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Coach’s Corner: Oregon has a new coach and a new attitude

So what’s different about the Ducks’ offense?

Virginia v Oregon Photo by Jonathan Ferrey/Getty Images

The Mark Helfrich era in Eugene ended with a whimper last year, and the Oregon athletics department made one of the better hires of the off-season in bringing Willie Taggart to Nikeland. Taggart is a nice fit considering he ran an offense that was helmed by a dynamic double threat at quarterback, Quinton Flowers. He also made, in one man’s opinion, the best coordinator hire of the spring in bringing Jim Leavitt over from the Colorado Buffaloes to run the defense. The jury is still out on how good the Ducks actually are—the loss to Arizona State is concerning—but they’ve looked much closer to the Oregon Ducks that consistently won eight-plus games than the 4-8 version from last year.

The thing is, offensively, they haven’t changed much. This won’t be a radically different offense to watch than what we’ve seen under Helfrich or Chip Kelly. The multiple formations are still there. The zone read is still the lead dog in the offense. Justin Herbert—before the injury—is still a great athlete running the show, and can hurt you on the ground or in the air. Royce Freeman is still an NFL-ready back. The tweaks in the offense have been very subtle. We’ll take a look at one in particular on the offensive line.

Before we get to Oregon, I wanted to briefly touch on the Y-Cross article from last week in relation to BA’s One Awesome Play from this week. He and I chat just about every week and bounce ideas off each other about what a play the Cougs ran actually was. Sometimes its super easy to figure out (mesh is mesh, four verts is four verts, etc.). But sometimes it’s... um... less easy. This week’s play is a really good example of that.

Brian ended up going with 96 H-Vertical and it completely makes sense. Curls on the outside, Renard Bell tagged on a vertical and Kyle Sweet running a middle-breaking route to pull down the safety on that side so Bell can run right past him.

USC v Washington State Photo by William Mancebo/Getty Images

But I still think it could be Y-Cross, and not because it would make me look pretty prescient. Well, ok, not only because of that. Sweet doesn’t run the traditional Cross behind the Mike, but he runs a route that’s closer to a square in than a middle curl. And typically the trailing Z will run a dig behind the Cross, but with Bell running the vertical, that might have been tagged off. The outside receivers can convert to a deep stick route on Y-Cross, based on coverage.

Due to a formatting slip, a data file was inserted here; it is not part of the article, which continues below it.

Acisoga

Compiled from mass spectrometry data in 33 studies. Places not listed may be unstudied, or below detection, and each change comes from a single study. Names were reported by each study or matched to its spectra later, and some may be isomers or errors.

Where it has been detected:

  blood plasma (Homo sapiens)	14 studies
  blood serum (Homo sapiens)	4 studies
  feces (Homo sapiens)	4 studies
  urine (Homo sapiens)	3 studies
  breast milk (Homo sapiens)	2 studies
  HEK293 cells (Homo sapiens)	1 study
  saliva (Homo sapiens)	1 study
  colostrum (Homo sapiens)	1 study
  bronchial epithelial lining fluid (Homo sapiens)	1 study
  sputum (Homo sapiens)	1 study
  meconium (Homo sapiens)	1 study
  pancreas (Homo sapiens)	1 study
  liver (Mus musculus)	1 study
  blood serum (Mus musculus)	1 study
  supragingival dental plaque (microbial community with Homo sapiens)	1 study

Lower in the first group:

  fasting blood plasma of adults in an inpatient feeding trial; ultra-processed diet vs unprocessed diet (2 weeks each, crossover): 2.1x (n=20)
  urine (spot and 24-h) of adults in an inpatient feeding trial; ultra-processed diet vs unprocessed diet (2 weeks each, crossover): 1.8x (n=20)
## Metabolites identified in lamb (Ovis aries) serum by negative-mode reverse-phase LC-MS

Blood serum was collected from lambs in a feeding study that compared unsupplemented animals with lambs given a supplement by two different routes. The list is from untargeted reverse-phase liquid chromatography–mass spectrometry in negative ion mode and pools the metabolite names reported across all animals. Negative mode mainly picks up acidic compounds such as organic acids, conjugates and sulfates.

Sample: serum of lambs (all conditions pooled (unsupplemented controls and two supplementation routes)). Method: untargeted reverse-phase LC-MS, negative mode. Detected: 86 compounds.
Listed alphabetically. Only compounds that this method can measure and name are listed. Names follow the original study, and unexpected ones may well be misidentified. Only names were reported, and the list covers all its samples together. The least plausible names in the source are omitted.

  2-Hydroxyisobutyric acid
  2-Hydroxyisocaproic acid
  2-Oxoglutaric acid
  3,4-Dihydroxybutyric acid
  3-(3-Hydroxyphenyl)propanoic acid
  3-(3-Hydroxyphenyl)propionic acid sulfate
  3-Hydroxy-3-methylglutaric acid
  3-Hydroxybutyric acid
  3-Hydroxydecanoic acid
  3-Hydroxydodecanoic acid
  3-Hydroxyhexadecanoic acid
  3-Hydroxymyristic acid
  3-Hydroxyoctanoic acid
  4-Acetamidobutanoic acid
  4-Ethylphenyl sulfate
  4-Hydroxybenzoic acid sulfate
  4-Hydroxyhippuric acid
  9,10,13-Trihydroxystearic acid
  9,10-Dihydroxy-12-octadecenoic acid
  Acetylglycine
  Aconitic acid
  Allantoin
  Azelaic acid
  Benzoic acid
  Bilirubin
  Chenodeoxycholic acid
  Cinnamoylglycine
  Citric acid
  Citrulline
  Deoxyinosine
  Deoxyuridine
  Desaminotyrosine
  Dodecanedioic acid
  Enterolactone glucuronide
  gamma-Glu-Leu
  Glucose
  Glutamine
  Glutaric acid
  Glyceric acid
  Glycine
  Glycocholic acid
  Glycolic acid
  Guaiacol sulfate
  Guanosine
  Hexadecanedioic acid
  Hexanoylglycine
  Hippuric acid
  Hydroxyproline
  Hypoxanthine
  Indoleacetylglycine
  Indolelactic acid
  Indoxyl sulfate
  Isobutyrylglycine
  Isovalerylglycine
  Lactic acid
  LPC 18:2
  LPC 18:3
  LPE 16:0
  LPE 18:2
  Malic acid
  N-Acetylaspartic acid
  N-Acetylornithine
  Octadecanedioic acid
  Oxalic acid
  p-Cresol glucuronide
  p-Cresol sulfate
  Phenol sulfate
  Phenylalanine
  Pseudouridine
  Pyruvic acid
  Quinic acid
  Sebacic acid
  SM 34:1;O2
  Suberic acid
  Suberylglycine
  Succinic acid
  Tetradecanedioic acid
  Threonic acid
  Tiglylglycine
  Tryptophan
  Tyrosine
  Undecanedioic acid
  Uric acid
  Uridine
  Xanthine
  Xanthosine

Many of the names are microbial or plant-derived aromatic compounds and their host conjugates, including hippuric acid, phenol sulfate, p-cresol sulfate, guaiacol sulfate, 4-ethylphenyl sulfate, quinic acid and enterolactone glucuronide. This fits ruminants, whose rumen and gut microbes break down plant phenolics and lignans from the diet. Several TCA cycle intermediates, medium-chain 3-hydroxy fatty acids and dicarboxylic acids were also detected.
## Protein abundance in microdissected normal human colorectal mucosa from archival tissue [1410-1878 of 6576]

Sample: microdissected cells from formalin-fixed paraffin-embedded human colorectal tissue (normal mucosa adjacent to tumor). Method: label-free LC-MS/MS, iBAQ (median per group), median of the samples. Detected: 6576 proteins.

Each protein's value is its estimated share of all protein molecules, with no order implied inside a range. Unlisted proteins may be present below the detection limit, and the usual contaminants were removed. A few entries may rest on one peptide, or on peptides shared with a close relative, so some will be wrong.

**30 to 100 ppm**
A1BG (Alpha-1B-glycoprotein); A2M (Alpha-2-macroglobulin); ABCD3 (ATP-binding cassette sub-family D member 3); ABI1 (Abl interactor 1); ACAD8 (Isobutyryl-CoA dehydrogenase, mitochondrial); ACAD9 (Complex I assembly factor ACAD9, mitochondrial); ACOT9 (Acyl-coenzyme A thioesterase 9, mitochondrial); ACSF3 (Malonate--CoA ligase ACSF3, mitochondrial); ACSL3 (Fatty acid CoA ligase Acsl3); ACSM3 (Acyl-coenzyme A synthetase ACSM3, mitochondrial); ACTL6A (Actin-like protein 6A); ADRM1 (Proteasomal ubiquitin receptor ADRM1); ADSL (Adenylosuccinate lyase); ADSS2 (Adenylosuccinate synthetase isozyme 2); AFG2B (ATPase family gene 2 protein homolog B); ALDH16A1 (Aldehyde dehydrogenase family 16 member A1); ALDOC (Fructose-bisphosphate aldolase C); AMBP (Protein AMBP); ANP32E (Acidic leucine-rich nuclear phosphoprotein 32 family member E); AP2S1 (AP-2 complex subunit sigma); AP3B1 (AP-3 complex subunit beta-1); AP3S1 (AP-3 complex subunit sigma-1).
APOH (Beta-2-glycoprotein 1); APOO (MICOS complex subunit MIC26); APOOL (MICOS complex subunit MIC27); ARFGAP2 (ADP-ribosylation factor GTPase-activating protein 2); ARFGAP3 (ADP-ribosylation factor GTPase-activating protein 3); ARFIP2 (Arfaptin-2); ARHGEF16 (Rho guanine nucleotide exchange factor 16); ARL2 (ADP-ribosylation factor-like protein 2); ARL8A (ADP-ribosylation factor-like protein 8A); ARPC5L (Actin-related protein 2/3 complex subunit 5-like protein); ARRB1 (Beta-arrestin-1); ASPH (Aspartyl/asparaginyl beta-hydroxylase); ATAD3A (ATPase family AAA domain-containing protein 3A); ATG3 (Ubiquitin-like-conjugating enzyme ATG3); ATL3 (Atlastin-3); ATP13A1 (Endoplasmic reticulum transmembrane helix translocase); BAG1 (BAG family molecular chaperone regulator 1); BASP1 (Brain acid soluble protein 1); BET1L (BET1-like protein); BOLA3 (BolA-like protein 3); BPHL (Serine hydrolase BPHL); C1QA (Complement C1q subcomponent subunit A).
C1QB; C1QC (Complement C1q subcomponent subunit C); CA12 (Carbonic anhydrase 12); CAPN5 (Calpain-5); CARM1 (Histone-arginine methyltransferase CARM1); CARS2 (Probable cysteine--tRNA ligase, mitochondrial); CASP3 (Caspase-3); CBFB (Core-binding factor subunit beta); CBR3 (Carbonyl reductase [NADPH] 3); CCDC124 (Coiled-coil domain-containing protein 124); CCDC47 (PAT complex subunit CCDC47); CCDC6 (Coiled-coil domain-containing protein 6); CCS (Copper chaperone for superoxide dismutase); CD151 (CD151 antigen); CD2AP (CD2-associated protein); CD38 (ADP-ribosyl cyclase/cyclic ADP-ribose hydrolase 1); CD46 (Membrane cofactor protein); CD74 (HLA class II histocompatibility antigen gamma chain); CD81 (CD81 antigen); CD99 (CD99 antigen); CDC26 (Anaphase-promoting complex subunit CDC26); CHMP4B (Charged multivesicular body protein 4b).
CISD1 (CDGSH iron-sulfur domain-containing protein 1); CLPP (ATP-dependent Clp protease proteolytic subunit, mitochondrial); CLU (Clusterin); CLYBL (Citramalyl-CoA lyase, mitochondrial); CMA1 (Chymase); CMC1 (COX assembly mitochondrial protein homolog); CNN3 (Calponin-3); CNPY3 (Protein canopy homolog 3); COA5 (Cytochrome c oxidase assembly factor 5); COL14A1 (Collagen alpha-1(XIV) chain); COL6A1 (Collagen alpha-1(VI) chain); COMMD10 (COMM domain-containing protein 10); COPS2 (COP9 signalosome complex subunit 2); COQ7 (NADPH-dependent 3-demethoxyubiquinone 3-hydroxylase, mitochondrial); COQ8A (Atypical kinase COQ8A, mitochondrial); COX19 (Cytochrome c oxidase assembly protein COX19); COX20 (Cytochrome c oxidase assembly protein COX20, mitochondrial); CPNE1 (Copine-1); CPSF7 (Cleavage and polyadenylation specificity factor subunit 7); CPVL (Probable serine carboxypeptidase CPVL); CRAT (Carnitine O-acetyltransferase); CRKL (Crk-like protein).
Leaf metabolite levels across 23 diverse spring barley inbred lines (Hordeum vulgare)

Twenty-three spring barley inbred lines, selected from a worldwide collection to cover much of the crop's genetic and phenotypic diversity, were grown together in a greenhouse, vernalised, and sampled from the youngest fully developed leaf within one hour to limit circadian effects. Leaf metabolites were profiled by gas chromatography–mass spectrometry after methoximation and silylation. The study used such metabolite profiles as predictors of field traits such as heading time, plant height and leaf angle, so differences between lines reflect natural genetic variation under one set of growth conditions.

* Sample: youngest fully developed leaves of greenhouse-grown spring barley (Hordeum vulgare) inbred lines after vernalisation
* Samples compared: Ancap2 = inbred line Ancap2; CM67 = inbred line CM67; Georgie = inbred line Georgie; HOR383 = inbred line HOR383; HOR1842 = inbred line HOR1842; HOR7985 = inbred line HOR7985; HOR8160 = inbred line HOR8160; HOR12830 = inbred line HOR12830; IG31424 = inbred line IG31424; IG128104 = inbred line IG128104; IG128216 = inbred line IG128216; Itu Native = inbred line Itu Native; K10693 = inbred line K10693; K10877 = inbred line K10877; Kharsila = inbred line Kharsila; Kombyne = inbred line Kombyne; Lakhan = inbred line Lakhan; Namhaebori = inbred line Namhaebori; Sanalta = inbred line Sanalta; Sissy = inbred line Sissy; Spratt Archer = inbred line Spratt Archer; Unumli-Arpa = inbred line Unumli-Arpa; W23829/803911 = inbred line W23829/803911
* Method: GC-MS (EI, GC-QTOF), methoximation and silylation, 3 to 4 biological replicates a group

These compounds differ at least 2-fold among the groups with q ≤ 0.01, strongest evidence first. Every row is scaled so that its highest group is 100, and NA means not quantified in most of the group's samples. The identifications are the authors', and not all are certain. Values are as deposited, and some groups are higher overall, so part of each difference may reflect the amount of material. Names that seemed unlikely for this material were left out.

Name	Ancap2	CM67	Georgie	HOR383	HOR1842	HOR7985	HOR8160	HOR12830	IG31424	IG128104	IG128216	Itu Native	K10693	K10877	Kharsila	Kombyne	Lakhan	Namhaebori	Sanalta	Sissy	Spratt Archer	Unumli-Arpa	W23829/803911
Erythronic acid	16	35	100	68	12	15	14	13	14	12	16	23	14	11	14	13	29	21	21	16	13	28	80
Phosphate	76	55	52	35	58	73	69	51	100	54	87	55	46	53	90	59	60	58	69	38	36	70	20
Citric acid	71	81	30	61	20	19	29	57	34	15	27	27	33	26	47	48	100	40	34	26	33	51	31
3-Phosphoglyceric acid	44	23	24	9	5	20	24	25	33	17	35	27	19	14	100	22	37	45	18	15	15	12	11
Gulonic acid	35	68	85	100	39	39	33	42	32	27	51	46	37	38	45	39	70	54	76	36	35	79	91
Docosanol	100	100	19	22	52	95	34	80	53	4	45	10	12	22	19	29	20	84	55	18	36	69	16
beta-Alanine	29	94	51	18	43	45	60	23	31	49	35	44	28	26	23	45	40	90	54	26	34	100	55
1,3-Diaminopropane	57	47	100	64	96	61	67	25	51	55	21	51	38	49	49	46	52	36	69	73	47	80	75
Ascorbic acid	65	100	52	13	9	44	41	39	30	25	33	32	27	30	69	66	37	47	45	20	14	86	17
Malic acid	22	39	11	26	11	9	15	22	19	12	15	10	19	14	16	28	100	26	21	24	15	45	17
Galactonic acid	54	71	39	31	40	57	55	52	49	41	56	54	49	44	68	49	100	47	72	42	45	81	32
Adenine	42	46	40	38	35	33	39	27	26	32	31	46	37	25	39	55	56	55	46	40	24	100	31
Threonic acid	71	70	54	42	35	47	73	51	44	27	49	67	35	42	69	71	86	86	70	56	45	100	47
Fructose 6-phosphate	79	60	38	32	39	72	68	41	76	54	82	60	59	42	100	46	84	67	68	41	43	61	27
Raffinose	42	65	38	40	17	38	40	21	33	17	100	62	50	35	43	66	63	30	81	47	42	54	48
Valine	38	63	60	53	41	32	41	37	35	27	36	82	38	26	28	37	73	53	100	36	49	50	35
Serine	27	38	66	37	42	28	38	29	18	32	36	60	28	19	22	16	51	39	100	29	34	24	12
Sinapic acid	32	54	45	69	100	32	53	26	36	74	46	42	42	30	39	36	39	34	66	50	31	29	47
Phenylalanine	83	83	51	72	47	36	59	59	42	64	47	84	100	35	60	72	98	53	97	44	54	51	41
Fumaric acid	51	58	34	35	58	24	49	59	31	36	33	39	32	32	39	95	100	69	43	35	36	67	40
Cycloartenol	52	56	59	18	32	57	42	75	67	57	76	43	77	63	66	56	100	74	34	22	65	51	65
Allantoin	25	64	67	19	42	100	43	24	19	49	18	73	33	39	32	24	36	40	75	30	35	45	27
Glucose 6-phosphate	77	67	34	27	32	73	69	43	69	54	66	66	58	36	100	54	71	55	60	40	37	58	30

And the crazy thing is, it could also feasibly be 6 Y-In. Verticals converted to sticks on the outside based on coverage, with Sweet tagged to run an In. Or 90 H-Vertical! Or 66 Y-In!

Now imagine being a defensive coordinator trying to scheme against all this. Plays that look incredibly similar but can be radically different based on alignment, coverage, and tags. It’s a headache for those of us just trying to break it down and get a read on what the call was, let alone having to teach college kids to read it and defend against it. Good luck, everybody else.

Anyway, let’s focus on the next game.

Oregon Offensive Formation: Trips right. This formation is almost always a package play from what I can tell. Run check on the inside, usually a zone read to the tight end, with either a screen to the trips if they have numbers, or a double move off the screen look if they catch the defense trying to cheat the screen.

The Play: Functionally, this is outside zone. But Oregon is going to pull both the center and the playside tackle, making it operate more like an old school power sweep. The other linemen are going to get in a phone booth with the guy across from them. Their primary objective is to turn their butt to the play and not let the defender cross their face to the playside. The right guard ends up cutting the nose tackle to free out his center to pull. The playside tackle kicks out the edge defender (illegally, as this play gets called back) and the center leads up through the hole, and Tahj Griffin is off to the races. Herbert gives a token zone read look to hold a backside defender, and the trio of receivers shows a screen look to the top.

That’s been one of the tweaks that has been noticeable with the Oregon offense this year. Their linemen are not pulling or moving nearly as often as they have in years past. Helfrich seemed to favor outside zone and the pin and pull by his big boys. Taggart seems to have more emphasis on the inside zone scheme, with a much more power- or iso-oriented attack in his running game. Here’s a look at a play against Cal this year that is an example of their “standard” run game.

Oregon Offensive Formation: Twins Left Pistol H-Nasty. This is a modern power run formation. Everything about it screams downhill run, even the wide splits from the receivers.

The Play: Inside Zone Left. Very simple, very straightforward, very “here it is, come stop it if you can.” The H-back leading up in the hole turns it into a kind of isolation play, usually giving Oregon numbers to the play side.

This isn’t to say that Oregon will never pull on Saturday night. They still do, and will, and with some regularity. But it’s not nearly as often as they have in years past, and when they do, it tends to be only one lineman giving it an inside trap look. And this also isn’t to say that Oregon’s offense has suddenly gotten very basic and simple. They still throw a lot of window dressing at you in the form of motions and formations, and the zone read is always a beast to defend with a back like Freeman and a moblie quarterback (even if it is Taylor Alie). But it just has a different feel this year under Coach Taggart.

#SpeedD defended the Helfrich version of the Oregon offense pretty well, here’s hoping they can do the same against the Taggart version.